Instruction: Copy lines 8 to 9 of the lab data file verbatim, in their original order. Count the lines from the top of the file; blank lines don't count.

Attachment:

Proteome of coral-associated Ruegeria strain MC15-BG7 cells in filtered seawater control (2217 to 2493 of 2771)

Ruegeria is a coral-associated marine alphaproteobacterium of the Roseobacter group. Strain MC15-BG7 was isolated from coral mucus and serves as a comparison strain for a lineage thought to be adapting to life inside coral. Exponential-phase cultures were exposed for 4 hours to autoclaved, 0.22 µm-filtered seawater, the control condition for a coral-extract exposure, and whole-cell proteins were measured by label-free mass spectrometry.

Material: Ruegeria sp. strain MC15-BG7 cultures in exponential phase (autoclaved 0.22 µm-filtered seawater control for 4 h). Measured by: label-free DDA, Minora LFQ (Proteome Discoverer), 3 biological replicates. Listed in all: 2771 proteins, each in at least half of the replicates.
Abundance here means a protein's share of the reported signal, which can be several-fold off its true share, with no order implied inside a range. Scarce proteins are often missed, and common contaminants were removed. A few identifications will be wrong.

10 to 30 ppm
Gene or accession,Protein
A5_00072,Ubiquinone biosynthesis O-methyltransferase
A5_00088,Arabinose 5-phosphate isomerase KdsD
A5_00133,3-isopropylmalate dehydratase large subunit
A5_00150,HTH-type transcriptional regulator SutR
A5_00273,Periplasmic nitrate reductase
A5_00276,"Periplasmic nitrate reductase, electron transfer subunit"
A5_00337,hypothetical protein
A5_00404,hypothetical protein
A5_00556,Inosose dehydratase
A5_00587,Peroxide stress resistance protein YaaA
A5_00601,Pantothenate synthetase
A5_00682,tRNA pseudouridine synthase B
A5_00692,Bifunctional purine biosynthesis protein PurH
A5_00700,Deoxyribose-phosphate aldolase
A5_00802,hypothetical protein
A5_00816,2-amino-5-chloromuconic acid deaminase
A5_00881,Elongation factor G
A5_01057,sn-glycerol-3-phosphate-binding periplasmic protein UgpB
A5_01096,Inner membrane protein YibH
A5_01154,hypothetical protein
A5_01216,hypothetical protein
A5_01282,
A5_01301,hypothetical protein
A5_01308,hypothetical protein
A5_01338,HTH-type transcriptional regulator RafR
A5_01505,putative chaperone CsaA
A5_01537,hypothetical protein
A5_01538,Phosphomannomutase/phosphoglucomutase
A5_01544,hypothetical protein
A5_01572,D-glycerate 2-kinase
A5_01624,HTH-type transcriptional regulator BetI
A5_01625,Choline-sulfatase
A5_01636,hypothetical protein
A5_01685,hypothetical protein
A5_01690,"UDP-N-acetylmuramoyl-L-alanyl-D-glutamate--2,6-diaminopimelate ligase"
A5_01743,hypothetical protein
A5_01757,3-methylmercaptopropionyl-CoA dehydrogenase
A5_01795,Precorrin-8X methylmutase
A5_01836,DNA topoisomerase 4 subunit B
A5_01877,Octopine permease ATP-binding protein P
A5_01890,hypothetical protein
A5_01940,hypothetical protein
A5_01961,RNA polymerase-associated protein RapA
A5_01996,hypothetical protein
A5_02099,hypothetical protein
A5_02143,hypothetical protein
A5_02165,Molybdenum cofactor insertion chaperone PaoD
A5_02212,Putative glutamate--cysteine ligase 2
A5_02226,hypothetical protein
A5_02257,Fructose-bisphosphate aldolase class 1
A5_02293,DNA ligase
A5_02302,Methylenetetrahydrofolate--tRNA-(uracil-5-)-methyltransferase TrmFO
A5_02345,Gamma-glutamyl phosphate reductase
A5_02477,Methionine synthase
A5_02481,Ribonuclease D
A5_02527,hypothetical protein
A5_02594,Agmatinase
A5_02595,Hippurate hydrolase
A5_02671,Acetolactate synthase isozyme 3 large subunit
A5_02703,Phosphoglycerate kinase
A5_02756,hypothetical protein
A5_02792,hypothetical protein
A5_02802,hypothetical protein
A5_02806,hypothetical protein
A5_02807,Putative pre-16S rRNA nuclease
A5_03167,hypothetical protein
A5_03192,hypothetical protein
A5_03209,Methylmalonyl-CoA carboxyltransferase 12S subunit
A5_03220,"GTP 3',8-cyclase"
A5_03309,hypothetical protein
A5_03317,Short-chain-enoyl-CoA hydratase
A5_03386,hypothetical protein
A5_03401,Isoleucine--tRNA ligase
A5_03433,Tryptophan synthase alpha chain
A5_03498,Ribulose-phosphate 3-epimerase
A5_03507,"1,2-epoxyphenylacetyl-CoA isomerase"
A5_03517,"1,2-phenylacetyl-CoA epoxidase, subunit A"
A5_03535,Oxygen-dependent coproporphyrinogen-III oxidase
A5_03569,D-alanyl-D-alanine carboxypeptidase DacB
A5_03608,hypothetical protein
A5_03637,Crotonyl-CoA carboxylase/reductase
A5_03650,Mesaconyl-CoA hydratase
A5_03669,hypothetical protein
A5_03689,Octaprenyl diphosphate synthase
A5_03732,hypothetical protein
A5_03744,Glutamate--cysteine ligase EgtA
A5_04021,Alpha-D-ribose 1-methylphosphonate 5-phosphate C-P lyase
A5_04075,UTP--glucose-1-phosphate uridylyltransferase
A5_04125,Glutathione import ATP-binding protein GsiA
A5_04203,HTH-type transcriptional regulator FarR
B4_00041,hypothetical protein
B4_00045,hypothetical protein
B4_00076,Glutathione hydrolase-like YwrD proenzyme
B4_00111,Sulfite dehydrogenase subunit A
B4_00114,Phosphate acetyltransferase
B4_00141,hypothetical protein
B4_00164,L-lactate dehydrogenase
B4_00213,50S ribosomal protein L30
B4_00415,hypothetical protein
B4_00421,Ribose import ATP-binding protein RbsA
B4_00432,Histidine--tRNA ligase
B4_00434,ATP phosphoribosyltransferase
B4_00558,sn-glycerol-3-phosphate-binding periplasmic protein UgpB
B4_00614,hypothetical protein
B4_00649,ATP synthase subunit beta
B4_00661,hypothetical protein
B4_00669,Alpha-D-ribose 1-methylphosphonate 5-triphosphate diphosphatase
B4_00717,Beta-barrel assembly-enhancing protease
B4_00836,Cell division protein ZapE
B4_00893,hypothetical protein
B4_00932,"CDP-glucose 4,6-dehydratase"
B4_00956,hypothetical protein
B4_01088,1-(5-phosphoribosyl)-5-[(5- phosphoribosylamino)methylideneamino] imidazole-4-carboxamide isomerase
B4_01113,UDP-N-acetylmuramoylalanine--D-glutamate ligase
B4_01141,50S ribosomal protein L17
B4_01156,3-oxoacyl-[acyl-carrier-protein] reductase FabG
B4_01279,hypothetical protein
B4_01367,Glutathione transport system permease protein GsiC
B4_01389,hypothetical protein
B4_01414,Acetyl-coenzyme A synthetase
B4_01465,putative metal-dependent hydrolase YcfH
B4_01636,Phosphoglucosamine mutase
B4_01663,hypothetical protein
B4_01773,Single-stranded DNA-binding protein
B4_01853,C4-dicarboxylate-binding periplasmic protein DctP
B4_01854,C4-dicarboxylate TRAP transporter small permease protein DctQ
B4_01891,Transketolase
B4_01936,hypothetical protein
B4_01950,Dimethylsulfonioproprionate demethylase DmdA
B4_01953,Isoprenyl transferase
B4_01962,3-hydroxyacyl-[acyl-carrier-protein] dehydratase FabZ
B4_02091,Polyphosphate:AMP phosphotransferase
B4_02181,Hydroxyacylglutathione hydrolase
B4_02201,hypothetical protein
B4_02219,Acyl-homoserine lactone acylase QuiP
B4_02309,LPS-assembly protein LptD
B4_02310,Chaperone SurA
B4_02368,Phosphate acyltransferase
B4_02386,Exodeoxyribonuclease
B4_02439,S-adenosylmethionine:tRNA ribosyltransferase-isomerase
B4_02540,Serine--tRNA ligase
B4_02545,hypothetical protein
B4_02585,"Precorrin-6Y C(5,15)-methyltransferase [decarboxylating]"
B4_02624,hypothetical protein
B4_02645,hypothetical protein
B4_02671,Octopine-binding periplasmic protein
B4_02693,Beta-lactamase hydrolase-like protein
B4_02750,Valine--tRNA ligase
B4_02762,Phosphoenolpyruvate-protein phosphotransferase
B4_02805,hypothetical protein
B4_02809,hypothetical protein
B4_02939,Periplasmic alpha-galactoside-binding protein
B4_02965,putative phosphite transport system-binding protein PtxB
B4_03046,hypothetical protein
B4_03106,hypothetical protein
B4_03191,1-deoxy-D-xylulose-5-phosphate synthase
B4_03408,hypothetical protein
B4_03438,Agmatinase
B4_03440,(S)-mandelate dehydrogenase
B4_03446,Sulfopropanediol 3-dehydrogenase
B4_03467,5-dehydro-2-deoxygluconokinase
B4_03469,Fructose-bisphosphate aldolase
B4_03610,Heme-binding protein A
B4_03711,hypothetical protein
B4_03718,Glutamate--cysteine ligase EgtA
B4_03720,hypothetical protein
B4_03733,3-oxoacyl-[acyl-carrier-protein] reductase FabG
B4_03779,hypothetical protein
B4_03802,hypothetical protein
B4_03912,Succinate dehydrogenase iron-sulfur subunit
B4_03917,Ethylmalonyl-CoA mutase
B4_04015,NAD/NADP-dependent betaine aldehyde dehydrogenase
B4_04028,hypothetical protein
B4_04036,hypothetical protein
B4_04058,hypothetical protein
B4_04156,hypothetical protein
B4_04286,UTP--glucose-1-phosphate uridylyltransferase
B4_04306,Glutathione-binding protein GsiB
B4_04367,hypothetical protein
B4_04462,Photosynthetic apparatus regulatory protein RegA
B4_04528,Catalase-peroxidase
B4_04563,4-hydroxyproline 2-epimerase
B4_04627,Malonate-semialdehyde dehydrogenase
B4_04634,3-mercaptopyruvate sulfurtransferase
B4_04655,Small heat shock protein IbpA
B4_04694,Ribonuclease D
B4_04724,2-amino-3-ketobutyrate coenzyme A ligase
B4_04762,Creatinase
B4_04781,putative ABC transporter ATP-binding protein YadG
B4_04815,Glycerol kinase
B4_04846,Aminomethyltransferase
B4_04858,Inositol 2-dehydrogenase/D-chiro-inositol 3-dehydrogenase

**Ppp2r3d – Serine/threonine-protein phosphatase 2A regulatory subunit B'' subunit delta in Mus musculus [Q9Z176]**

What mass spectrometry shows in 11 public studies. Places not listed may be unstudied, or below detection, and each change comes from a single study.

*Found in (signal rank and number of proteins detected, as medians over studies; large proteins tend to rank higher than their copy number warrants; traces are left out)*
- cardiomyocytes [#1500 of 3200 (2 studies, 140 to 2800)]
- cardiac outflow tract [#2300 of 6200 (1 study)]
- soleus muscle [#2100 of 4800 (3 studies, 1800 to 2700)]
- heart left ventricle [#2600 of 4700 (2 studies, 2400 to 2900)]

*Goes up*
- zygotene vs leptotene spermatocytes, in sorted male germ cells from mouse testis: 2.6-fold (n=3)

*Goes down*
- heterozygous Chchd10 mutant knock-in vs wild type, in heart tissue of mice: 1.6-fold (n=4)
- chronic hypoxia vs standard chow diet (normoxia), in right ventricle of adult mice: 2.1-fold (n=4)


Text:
A5_00088,Arabinose 5-phosphate isomerase KdsD
A5_00133,3-isopropylmalate dehydratase large subunit